DENVER -- A year ago, the Milwaukee Brewers woke up the morning of Sept. 1 tied with the St. Louis Cardinals for both the National League Central lead, and the second spot in the NL Wild Card race, two games ahead of the Pittsburgh Pirates.
A month later, the Brewers were at home, watching the postseason, having finished eight games behind the Cardinals in the NL Central, six games behind of the Giants and Pirates, the two NL Wild Card teams.
In each of the first three years of having two Wild Card teams per league, nine of the 10 teams that were in position for a postseason spot if the season had ended on Sept. 1 maintained their stature and got the chance to play in October.
And this year? The next 34 days will tell.
The Royals would seem a lock, entering Tuesday with a 13-game lead over the Twins in the American League Central with 32 games to play. The only other division leader with more than a five-game lead, however, is the Mets, up 6 1/2 games on the Nationals in the NL East. And while the Cubs are 5 1/5 games up on the Giants for second NL Wild Card berth, the Giants went into Tuesday night's game at Dodger Stadium 4 1/2 games out in the NL West.
Meanwhile, the Yankees were only 1 1/2 games behind the Blue Jays in the AL East, but leading the AL Wild Card race, and five games ahead of Minnesota, which is sitting in third in the Wild Card, just a game behind the Rangers.
The Rangers, meanwhile, trailed the Astros by four games in the NL West.
Over the course of the final weeks of the season, however, strange things can happen.
The one given to come out of the first three years of two Wild Card teams advancing to the postseason, it's more about a team in command fading than necessarily being overtaken in its bid.
A year ago, Milwaukee was 7-19 after Aug. 31. Only Atlanta (7-18) and Arizona (7-19) had a worse finish among NL teams. Pittsburgh, meanwhile, went 17-9 to claim a Wild Card spot.
In 2013, it was Texas that went 12-16, losing a one-game playoff for the AL West title against an Oakland team that won 19 of its final 27 regular-season games. And the Rangers fell a game short in the Wild Card race to an Indians team that went 21-6.
And this year? Don't write off the Giants. They have won three of the past five World Series, not because they are the most talented team, but they are the best team. It's been a struggle this year with the injuries that they have dealt with, but there is hope.
Yes, starting pitchers Tim Hudson, Matt Cain and Tim Lincecum are on the disabled list, but Madison Bumgarner is healthy and dominating. San Francisco also acquired Mike Leake from Cincinnati before the July 31 non-waiver Trade Deadline. And while right fielder Hunter Pence is back on the disabled list with an oblique strain, center fielder Angel Pagan and second baseman Joe Panik are on rehab assignments, meaning they will soon return to the lineup.
The Giants' upcoming schedule is kind. The four games this weekend against the Rockies are the only four games they play outside of the Pacific Time Zone, and their two series out of the division are against the Reds, who they have beaten three of four times this season, and A's, who they swept in a three-game series earlier.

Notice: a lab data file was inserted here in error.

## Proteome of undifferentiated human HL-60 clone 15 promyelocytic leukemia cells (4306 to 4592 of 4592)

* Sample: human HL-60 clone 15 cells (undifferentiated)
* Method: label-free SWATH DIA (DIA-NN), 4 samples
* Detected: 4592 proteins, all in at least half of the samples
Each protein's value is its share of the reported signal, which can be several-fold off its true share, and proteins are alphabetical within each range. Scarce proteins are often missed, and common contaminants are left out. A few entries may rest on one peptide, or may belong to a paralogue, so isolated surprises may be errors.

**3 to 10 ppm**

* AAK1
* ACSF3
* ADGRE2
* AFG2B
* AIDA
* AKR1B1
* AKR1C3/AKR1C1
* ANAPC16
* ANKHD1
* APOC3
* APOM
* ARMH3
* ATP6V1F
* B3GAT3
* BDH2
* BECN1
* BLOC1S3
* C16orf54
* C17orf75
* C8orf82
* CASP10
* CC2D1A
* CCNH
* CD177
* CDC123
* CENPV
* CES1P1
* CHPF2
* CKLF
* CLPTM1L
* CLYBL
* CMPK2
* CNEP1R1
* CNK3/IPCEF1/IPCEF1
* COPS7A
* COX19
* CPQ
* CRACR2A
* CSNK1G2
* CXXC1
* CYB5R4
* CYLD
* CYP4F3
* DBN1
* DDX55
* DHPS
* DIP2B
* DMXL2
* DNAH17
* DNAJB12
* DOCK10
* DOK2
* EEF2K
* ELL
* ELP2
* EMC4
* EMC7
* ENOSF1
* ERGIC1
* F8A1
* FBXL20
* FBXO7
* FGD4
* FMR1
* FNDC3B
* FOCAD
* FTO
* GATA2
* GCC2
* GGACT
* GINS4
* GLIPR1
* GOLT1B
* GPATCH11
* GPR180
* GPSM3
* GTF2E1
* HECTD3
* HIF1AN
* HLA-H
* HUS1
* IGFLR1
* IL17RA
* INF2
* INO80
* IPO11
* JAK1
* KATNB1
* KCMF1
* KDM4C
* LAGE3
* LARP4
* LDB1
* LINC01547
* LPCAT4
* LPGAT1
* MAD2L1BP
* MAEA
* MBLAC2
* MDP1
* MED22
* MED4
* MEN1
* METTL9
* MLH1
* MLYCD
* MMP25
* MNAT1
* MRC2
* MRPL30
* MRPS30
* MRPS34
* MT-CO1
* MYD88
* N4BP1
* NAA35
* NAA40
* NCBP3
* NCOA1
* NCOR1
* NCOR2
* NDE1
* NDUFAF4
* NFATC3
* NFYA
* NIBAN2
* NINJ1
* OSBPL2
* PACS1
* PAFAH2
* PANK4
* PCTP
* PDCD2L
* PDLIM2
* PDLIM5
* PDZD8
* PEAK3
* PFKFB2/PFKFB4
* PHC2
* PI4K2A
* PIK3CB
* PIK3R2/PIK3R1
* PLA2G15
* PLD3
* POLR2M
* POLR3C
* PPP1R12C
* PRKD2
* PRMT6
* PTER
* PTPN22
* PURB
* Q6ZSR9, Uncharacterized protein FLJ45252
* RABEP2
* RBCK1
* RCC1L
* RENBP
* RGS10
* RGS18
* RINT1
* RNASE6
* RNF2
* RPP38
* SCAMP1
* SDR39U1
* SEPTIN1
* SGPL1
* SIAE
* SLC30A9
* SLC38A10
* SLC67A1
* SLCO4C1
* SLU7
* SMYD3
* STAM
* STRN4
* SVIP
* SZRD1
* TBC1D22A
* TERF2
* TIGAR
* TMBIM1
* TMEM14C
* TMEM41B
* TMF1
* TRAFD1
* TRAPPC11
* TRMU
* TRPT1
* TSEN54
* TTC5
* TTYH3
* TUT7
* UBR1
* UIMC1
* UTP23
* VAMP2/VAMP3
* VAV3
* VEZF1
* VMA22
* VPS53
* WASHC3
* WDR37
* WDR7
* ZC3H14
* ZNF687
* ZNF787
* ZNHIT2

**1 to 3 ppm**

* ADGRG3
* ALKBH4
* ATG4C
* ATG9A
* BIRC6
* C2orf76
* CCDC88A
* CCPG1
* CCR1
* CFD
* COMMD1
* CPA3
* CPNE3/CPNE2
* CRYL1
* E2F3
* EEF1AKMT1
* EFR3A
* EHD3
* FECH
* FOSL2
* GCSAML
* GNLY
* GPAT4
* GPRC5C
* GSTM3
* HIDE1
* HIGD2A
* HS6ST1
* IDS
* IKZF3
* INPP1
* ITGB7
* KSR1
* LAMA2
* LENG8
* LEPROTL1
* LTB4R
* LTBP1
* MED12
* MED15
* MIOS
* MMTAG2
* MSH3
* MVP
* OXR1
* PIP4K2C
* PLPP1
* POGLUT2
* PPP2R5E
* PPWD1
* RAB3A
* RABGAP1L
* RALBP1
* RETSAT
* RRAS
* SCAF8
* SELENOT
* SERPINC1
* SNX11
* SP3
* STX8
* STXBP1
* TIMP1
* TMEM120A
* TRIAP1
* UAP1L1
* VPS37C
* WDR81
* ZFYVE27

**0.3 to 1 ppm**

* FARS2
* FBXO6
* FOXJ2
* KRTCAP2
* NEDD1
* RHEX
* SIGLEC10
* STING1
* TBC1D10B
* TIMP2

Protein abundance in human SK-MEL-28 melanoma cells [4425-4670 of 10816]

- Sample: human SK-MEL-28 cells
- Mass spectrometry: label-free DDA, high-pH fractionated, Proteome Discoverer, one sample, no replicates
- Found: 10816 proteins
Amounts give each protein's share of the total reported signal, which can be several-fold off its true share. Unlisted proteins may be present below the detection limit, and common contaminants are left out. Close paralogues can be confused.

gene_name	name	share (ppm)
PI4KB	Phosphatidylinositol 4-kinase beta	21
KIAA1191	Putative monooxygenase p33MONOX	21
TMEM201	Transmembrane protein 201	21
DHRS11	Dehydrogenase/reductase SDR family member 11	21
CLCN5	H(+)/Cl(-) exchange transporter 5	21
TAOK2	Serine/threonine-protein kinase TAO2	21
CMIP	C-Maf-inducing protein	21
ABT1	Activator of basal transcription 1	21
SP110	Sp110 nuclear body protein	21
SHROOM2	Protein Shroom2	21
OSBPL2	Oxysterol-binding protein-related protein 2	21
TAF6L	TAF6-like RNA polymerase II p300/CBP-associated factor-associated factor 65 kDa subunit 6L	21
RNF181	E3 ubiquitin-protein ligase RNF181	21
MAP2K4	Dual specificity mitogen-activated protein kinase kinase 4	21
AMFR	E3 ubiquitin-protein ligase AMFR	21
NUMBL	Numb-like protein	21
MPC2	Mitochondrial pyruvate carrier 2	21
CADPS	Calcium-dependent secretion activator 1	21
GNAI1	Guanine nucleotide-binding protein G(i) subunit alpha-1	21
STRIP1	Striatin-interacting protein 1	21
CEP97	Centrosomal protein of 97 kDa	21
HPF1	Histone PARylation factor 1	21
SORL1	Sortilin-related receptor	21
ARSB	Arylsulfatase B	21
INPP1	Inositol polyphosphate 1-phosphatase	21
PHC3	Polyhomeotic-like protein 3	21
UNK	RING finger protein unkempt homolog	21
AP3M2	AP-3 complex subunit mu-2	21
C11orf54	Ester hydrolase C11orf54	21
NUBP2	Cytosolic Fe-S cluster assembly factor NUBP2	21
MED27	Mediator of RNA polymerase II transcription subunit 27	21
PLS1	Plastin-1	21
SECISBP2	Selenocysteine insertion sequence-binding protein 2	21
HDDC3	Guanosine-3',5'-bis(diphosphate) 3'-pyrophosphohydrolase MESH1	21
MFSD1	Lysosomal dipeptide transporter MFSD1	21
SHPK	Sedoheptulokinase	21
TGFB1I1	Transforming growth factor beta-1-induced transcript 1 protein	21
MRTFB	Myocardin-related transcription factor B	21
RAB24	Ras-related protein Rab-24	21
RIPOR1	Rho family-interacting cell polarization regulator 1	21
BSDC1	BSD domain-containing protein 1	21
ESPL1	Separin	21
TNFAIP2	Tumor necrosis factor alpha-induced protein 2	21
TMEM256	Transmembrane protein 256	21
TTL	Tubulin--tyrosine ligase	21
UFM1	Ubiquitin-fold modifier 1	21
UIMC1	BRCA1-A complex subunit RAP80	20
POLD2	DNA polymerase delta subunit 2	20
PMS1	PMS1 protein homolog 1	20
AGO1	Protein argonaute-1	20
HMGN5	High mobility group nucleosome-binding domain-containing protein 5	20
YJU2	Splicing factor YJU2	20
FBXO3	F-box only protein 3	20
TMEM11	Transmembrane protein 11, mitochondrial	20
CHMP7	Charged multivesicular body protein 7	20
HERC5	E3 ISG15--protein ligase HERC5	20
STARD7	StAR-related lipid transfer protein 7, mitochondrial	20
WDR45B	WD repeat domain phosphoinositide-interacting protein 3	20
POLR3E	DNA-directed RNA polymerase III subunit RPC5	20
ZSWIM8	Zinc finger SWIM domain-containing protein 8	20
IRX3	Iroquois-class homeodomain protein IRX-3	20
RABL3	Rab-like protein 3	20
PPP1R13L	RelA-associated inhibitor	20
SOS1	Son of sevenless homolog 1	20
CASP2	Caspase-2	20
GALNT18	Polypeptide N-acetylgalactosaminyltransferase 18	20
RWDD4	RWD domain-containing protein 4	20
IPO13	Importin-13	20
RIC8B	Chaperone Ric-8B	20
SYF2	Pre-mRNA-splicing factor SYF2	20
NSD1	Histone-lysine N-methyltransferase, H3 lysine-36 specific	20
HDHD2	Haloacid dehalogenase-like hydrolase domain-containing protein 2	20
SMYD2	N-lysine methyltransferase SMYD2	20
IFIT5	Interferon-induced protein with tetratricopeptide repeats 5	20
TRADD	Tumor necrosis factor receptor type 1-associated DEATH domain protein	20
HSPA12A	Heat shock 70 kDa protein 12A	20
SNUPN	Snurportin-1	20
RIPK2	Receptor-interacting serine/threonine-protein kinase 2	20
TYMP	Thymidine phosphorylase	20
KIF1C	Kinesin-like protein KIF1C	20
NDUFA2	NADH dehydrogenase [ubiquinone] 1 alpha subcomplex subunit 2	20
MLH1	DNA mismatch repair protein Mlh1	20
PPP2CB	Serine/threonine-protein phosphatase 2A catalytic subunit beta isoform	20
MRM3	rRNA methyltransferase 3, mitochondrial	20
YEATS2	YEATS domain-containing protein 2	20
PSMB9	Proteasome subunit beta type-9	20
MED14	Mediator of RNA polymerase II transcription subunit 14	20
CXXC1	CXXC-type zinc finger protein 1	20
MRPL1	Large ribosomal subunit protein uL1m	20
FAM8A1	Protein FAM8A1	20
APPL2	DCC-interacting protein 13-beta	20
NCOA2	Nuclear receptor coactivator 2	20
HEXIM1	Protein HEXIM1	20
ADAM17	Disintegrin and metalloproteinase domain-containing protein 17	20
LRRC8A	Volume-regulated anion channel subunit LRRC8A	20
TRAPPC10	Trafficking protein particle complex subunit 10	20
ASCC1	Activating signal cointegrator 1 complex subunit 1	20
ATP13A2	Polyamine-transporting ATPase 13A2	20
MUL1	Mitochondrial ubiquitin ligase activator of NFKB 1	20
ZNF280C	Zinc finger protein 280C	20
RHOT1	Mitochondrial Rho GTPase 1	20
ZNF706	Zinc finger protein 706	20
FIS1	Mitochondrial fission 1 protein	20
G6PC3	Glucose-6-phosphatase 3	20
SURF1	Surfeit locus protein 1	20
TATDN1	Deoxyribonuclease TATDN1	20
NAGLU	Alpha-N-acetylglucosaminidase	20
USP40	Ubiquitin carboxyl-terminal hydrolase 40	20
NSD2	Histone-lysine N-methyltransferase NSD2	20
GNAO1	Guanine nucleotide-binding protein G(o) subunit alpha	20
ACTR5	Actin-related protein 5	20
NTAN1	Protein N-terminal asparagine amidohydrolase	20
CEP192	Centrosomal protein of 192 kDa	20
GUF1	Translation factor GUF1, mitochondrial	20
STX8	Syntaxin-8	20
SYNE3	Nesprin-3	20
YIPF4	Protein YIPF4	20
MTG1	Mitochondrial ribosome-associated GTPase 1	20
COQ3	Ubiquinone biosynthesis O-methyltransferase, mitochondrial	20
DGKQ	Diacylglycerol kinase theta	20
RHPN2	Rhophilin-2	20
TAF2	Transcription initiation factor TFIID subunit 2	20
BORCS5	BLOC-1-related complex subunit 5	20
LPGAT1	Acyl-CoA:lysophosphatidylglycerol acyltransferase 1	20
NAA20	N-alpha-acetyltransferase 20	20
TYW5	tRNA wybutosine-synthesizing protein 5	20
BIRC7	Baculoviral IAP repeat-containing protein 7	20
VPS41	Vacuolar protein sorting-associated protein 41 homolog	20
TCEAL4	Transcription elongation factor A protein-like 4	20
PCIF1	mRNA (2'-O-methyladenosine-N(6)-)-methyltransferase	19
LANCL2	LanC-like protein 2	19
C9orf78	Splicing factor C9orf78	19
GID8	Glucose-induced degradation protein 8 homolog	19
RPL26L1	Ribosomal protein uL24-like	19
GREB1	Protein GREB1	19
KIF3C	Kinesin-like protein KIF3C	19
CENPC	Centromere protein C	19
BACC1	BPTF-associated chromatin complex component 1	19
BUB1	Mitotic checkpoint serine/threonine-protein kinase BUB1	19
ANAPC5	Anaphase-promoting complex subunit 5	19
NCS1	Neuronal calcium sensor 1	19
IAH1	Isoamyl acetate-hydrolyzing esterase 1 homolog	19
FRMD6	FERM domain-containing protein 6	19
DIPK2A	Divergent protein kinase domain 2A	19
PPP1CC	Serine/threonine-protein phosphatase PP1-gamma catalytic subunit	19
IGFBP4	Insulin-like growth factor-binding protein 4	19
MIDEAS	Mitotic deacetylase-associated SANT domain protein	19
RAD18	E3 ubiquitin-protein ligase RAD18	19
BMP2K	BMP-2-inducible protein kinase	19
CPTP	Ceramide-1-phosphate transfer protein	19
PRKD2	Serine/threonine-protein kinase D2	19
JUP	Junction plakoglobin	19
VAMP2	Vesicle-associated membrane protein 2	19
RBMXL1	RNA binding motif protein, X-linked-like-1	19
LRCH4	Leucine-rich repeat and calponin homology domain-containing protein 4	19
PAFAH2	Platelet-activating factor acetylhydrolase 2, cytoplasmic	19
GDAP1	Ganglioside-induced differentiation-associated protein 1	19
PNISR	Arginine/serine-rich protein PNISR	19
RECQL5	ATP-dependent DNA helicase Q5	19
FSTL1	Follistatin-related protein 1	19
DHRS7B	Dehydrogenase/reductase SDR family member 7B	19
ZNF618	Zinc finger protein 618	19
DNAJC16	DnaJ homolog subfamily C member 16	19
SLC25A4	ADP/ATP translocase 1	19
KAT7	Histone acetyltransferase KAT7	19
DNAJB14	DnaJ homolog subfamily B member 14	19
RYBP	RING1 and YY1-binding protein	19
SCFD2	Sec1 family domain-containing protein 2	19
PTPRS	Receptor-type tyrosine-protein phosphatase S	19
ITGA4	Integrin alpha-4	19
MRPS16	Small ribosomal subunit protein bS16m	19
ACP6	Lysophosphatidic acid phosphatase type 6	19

But who is going to slide in front of the Giants? The Dodgers have the dominant 1-2 punch of Zack Greinke and Clayton Kershaw, and have a record-setting payroll, but they never did address the bullpen concerns that plagued them a year ago. The Cubs are in a postseason race a year earlier than anticipated, and not only play 17 of their final 32 on the road, but have home-and-away series against both the Cardinals and the Pirates, and also a makeup game against the Royals.
The most promising opportunity for an outsider to make a push into the postseason picture would come in the AL Wild Card race, where there are four teams within four games of the Rangers, who are holding down the second Wild Card spot -- the Twins (one game), Angels and Rays (3 1/2 games) and Indians (four games).
The Angels, however, came into September having lost their hold on the AL West lead by losing 22 of their last 33 games. The Twins, meanwhile, rebounded from losing 12 of 17 to go into Tuesday having won nine of 11.
The Twins do, however, have a few major tests, including a six-game road trip next week to play the AL West-leading Astros and AL Central-leading Royals. They also have a four-game series against the Angels at home later this month, and finish the season hosting the Royals in a three-game series.
While the Rays and Indians are both technically in the running, they also both have losing records. The Indians did finish August by winning six in a row, including Monday's victory against the Blue Jays and David Price, but they also have 16 of their final 32 games against teams with winning records (two against Toronto, and seven each against Minnesota and Kansas City). No other postseason hopeful has that big of a challenge.
The Rays' longest winning streak of the season was five games, and that was in April. They play 16 of their final 31 games on the road, and have home-and-home series remaining with the Blue Jays and Yankees. Can Tampa Bay run off a double-digit win streak?
It's all part of the mystery that will be answered over the next 34 days.
Tracy Ringolsby is a columnist for MLB.com. This story was not subject to the approval of Major League Baseball or its clubs.